Austin’s Open Government Showcase 2017: 5 Civic Participation Exercises in 1 Event

Sabine Romero
Dec 27, 2017 · 5 min read

The City of Austin Innovation Office hosted a free Open Government Showcase on December 6, 2017, celebrating government and community, and with a focus on civic participation.

The event featured thirteen lightning talks highlighting civic participation, transparency, technology, and accountability projects in city departments. We held the event to raise awareness of our Open Government Partnership (OGP) work and to recognize the many people who commit themselves to open government everyday.

OGP is an international association of organizations and nations, collaborating on making government better for the people they serve. In 2016, OGP allowed cities to participate in their work for the first time and chose Austin as the only American city in the first group of 15 local level “Pioneer” participants. OGP tasked Austin with identifying 3–5 open government projects, or “commitments,” for 2017.

Mayor Pro Tem Tovo opens the Showcase and talks about the Open Government Partnership.

Civic Participation Goals: We designed the Showcase to maximize civic participation. We integrated participation tools and activities to assess and measure attitudes, make new connections, and gather feedback.

Daniel Honker presents on Austin’s OGP “Project Tracking Tool” commitment, as news station ATXN films.

Assessing Attitudes: The Cynefin Triad.

To gauge whether the OGP Showcase impacted attendees’ attitudes about open government, we invited them to participate in a “triad” exercise. A triad exercise fosters attitude understanding, not attitude evaluation, and purposefully uses terms that are all positive (or all negative, or all neutral) in connotation.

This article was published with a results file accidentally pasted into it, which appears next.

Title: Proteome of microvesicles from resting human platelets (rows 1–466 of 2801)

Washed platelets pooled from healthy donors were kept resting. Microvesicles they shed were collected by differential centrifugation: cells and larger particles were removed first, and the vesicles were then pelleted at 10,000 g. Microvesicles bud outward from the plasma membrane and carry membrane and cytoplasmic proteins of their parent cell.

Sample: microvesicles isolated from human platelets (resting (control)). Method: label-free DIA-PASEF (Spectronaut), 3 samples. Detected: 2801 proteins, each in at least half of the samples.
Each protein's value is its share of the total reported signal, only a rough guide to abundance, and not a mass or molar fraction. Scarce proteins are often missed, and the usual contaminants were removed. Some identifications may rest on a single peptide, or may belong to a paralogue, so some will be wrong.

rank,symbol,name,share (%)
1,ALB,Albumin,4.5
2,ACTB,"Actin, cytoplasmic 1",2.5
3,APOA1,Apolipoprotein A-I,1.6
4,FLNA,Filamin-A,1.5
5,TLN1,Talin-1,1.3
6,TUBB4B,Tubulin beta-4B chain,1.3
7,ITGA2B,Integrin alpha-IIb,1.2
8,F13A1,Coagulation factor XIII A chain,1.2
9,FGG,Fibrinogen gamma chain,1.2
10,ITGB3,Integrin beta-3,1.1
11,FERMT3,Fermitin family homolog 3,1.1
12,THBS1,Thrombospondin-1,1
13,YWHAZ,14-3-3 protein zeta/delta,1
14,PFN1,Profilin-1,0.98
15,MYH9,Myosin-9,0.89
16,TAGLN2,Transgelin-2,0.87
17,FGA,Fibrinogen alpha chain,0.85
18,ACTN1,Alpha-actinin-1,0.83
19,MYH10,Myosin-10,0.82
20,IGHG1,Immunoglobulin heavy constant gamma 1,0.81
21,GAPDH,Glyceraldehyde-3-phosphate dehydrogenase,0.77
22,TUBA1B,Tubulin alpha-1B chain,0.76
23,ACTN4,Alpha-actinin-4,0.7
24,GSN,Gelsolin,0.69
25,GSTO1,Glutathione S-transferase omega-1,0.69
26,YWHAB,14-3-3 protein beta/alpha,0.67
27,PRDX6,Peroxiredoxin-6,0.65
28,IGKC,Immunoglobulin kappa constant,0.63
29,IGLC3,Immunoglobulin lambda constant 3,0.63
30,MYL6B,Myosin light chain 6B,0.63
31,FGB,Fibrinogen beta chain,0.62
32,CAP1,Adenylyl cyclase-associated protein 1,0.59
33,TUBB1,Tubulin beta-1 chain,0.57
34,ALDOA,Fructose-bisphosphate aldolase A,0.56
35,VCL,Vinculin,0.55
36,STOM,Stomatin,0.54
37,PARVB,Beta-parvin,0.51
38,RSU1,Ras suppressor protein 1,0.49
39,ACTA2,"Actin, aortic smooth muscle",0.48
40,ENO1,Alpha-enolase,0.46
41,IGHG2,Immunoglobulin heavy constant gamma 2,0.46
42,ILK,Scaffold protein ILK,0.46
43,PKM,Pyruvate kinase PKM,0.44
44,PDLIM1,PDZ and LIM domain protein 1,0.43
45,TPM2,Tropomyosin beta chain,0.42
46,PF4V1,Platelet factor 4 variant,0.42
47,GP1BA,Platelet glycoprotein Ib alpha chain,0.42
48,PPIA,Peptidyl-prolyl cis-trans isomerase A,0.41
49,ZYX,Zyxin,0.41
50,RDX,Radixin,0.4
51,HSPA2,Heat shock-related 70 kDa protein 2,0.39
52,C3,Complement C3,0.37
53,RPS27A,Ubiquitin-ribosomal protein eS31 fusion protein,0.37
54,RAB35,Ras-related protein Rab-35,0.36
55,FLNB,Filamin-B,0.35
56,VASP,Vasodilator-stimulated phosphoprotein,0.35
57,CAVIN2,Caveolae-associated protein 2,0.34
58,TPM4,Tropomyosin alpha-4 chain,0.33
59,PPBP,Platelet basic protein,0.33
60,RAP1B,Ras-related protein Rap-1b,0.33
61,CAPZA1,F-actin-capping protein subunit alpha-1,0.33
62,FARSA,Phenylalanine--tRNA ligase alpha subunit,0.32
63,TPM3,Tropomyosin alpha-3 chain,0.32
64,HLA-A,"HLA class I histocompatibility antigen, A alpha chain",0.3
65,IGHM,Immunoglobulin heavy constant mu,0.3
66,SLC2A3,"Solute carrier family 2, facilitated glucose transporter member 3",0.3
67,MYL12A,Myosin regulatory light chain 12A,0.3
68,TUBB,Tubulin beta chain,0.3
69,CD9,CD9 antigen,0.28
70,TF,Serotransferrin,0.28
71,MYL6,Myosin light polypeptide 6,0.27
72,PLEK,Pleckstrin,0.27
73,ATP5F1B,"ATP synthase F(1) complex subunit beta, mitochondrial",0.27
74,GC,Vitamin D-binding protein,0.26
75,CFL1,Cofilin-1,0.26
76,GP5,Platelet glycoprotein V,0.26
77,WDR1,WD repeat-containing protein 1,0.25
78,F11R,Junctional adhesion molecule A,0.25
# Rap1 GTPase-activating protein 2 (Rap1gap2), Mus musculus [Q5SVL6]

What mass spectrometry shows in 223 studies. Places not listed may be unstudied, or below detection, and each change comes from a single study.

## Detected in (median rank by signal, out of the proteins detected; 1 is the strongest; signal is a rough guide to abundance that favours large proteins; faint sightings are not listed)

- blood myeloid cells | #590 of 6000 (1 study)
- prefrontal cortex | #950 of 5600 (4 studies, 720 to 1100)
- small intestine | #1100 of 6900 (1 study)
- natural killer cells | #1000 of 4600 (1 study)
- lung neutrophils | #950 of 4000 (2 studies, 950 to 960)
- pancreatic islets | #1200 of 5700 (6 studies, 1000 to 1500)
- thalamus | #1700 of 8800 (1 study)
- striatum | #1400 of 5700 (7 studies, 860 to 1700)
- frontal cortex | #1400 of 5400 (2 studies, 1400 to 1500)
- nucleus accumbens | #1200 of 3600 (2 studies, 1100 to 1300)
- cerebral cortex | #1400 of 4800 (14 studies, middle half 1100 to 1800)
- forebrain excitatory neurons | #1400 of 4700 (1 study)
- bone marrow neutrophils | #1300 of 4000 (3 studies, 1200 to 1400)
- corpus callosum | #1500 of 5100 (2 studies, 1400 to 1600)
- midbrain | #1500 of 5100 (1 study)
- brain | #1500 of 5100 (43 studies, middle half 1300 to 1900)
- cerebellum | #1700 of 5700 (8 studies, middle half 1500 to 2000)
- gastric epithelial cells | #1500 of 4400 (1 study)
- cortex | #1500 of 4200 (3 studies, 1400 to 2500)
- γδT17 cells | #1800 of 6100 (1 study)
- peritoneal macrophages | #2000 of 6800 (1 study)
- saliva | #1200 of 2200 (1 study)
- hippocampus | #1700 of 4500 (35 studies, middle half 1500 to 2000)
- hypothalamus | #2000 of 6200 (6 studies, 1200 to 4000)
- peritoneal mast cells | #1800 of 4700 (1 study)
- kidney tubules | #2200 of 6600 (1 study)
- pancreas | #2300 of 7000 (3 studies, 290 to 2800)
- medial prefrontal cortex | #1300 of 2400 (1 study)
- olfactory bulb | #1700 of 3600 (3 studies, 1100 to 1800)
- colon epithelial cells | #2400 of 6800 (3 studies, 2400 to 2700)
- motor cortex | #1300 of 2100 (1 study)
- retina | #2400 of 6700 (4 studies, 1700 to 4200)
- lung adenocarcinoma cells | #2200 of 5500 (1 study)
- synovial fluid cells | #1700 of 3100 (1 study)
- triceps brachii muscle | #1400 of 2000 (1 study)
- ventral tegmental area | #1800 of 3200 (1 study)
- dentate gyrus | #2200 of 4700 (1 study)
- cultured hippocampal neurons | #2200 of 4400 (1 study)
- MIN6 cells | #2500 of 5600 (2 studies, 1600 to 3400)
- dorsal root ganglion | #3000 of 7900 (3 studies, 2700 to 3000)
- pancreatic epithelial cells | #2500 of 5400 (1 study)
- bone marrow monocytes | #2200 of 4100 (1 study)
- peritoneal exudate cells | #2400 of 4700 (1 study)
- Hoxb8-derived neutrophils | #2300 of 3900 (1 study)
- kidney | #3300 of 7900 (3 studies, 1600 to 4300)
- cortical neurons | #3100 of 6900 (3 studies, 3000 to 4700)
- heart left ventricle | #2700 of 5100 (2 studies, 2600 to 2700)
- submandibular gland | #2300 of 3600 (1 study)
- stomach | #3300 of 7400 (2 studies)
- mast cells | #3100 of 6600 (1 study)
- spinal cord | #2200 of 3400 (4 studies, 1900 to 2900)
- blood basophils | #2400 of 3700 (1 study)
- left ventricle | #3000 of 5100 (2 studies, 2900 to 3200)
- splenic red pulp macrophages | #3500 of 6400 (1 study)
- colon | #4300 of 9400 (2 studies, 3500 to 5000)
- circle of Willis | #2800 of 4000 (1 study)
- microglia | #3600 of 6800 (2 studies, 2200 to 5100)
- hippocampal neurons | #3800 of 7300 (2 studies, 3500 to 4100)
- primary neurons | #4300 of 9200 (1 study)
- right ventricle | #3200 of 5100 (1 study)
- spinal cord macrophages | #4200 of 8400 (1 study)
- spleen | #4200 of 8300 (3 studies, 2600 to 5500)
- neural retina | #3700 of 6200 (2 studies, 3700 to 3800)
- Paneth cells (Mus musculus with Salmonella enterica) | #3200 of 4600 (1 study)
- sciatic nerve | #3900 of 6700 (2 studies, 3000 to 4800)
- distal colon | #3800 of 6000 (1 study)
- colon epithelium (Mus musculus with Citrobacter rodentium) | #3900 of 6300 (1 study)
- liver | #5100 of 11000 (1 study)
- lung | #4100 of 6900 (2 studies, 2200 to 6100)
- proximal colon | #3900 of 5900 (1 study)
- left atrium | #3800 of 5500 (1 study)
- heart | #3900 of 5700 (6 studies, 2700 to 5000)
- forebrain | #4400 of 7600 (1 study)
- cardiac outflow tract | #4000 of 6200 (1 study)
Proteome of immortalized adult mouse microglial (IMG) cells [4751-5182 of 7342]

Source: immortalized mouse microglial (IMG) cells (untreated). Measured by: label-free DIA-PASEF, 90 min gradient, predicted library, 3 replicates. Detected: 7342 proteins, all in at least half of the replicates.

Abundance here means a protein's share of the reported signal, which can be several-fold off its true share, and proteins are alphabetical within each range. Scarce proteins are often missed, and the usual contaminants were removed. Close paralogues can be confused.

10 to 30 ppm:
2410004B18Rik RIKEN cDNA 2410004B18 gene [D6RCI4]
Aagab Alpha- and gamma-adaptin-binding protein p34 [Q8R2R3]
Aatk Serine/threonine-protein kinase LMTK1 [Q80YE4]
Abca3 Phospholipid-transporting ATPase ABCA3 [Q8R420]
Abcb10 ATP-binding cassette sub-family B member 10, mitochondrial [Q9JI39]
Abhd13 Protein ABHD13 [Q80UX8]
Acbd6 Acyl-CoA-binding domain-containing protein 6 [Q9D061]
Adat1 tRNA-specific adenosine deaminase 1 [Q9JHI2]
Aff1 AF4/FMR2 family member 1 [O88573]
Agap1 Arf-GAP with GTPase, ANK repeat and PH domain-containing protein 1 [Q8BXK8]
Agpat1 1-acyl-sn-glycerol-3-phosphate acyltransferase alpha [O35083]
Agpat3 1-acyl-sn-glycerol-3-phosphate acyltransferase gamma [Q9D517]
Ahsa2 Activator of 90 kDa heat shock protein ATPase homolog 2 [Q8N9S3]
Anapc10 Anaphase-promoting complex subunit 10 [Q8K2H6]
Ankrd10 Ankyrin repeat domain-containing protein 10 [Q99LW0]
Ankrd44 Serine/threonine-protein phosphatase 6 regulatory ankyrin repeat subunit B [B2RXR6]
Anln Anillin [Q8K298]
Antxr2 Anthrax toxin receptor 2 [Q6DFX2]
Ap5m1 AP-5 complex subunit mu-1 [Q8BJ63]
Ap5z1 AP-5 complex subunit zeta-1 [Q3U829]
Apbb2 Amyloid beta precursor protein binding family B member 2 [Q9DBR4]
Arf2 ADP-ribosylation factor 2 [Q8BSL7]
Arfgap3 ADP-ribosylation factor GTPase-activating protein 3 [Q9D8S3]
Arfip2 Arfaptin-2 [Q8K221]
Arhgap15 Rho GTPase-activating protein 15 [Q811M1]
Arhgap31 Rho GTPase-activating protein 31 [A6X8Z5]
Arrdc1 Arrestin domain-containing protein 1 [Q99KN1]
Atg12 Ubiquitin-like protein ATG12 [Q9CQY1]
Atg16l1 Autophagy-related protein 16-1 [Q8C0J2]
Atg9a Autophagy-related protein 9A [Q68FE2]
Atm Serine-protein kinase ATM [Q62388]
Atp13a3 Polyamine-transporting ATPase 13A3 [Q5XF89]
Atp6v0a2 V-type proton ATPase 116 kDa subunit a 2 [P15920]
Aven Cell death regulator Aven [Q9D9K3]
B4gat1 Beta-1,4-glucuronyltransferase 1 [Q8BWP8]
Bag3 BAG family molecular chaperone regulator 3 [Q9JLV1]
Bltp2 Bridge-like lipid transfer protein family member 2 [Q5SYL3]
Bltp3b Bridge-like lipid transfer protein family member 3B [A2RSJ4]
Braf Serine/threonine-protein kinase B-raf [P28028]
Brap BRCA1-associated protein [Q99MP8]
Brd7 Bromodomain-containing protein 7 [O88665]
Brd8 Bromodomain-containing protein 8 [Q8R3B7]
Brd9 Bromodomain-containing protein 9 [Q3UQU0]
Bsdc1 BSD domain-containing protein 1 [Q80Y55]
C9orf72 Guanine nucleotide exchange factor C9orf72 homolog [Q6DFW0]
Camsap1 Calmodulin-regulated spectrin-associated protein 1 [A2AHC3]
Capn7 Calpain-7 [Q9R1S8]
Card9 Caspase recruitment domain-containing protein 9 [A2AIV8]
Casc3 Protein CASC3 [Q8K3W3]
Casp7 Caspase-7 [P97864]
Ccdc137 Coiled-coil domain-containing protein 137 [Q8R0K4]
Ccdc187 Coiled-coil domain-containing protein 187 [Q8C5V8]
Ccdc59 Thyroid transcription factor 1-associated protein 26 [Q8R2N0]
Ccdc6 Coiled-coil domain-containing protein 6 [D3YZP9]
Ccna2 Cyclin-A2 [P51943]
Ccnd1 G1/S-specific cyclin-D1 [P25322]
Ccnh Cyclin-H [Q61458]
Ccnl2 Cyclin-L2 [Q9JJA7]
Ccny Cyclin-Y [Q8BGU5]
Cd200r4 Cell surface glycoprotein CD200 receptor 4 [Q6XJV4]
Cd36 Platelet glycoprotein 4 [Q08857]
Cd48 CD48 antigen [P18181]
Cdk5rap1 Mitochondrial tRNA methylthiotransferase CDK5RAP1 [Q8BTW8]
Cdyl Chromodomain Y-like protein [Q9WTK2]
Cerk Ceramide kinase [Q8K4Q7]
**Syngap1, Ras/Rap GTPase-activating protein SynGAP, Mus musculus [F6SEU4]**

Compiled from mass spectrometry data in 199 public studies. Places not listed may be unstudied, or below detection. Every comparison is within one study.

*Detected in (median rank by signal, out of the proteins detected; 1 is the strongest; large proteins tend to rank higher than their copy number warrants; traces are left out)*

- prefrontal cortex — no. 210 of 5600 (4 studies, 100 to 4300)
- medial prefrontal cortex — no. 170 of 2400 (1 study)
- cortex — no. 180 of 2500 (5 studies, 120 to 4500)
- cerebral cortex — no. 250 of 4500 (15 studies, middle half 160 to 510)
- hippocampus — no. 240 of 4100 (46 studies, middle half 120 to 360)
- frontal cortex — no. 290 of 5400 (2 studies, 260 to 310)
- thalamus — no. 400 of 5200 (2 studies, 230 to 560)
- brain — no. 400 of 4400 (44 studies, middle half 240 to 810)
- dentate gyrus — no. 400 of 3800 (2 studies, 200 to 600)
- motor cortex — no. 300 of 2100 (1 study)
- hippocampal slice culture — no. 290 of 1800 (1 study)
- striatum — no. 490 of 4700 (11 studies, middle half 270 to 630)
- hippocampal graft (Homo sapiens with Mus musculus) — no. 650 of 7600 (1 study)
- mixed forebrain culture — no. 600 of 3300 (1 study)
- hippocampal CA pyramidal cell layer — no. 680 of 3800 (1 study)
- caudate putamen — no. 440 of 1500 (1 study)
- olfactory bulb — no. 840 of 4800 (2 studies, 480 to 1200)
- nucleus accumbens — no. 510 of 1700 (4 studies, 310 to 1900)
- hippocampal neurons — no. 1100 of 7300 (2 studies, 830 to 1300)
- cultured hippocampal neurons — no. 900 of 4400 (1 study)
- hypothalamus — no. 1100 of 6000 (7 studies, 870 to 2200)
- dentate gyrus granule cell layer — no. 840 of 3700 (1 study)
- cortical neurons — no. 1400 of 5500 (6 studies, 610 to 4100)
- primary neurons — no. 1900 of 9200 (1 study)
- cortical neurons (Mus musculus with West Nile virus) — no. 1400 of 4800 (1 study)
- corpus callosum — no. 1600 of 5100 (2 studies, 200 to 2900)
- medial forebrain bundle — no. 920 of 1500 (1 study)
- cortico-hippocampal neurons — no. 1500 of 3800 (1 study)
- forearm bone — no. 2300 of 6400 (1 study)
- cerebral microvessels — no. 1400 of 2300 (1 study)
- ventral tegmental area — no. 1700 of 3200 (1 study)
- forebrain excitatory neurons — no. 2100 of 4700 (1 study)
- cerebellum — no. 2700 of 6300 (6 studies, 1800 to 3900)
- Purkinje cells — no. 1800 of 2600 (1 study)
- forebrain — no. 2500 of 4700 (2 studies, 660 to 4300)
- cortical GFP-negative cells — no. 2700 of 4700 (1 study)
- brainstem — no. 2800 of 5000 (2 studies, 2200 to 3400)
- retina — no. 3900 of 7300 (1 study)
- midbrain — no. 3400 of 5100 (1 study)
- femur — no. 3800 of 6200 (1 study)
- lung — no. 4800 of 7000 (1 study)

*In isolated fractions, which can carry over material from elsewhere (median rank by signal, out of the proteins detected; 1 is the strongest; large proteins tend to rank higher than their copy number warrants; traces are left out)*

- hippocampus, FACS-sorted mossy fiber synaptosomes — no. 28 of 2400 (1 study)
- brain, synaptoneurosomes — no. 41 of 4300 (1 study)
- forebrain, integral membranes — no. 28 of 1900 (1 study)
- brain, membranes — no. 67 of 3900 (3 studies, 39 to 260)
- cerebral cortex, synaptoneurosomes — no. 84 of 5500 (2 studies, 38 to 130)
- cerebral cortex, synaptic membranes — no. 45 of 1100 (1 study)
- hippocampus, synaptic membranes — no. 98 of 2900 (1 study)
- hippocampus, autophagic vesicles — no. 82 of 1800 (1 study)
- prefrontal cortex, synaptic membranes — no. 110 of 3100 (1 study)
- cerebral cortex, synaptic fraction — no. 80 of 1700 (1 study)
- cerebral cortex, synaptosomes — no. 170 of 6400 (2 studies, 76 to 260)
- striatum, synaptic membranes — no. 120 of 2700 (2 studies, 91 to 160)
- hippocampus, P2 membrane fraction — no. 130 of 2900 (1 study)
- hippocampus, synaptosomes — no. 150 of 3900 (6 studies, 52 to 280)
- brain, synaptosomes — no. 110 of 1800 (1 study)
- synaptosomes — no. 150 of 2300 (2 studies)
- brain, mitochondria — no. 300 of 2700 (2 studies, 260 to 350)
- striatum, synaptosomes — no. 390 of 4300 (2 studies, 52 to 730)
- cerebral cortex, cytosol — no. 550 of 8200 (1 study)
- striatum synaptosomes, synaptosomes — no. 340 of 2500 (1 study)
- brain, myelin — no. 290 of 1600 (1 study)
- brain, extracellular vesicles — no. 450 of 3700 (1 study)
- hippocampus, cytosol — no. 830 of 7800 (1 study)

For our triad, we asked each participant before and after the event to complete the statement, “Open Government is…” and gave them 3 options: impactful, important, or transformative. Each corner of the triangle showed one of these choices. To visually articulate their response, they placed a small sticky note inside the triangle relative to how strongly they felt about each label.

The image below shows the exercise’s results. We used the pink sticky notes during the pre-event activity and the blue sticky notes during the post-event activity. You can see the shift — as people entered, they considered open government important, but maybe not impactful. As they exited, more people considered open government to embody all three characteristics, as designated by placing their blue sticky note in the triad center.

The Triad — a low-tech approach to civic participation.

Measure Attitudes: Poll Everywhere.

To measure attendee’s attitudes in different open government categories, the event featured presentations in civic participation, technology, accountability, and transparency. We invited the attendees to vote for their favorite presentation via text using the Poll Everywhere tool. The tool allows a real time vote, with voters texting their preferred presentation’s 6-digit identifier to a 5-digit phone number.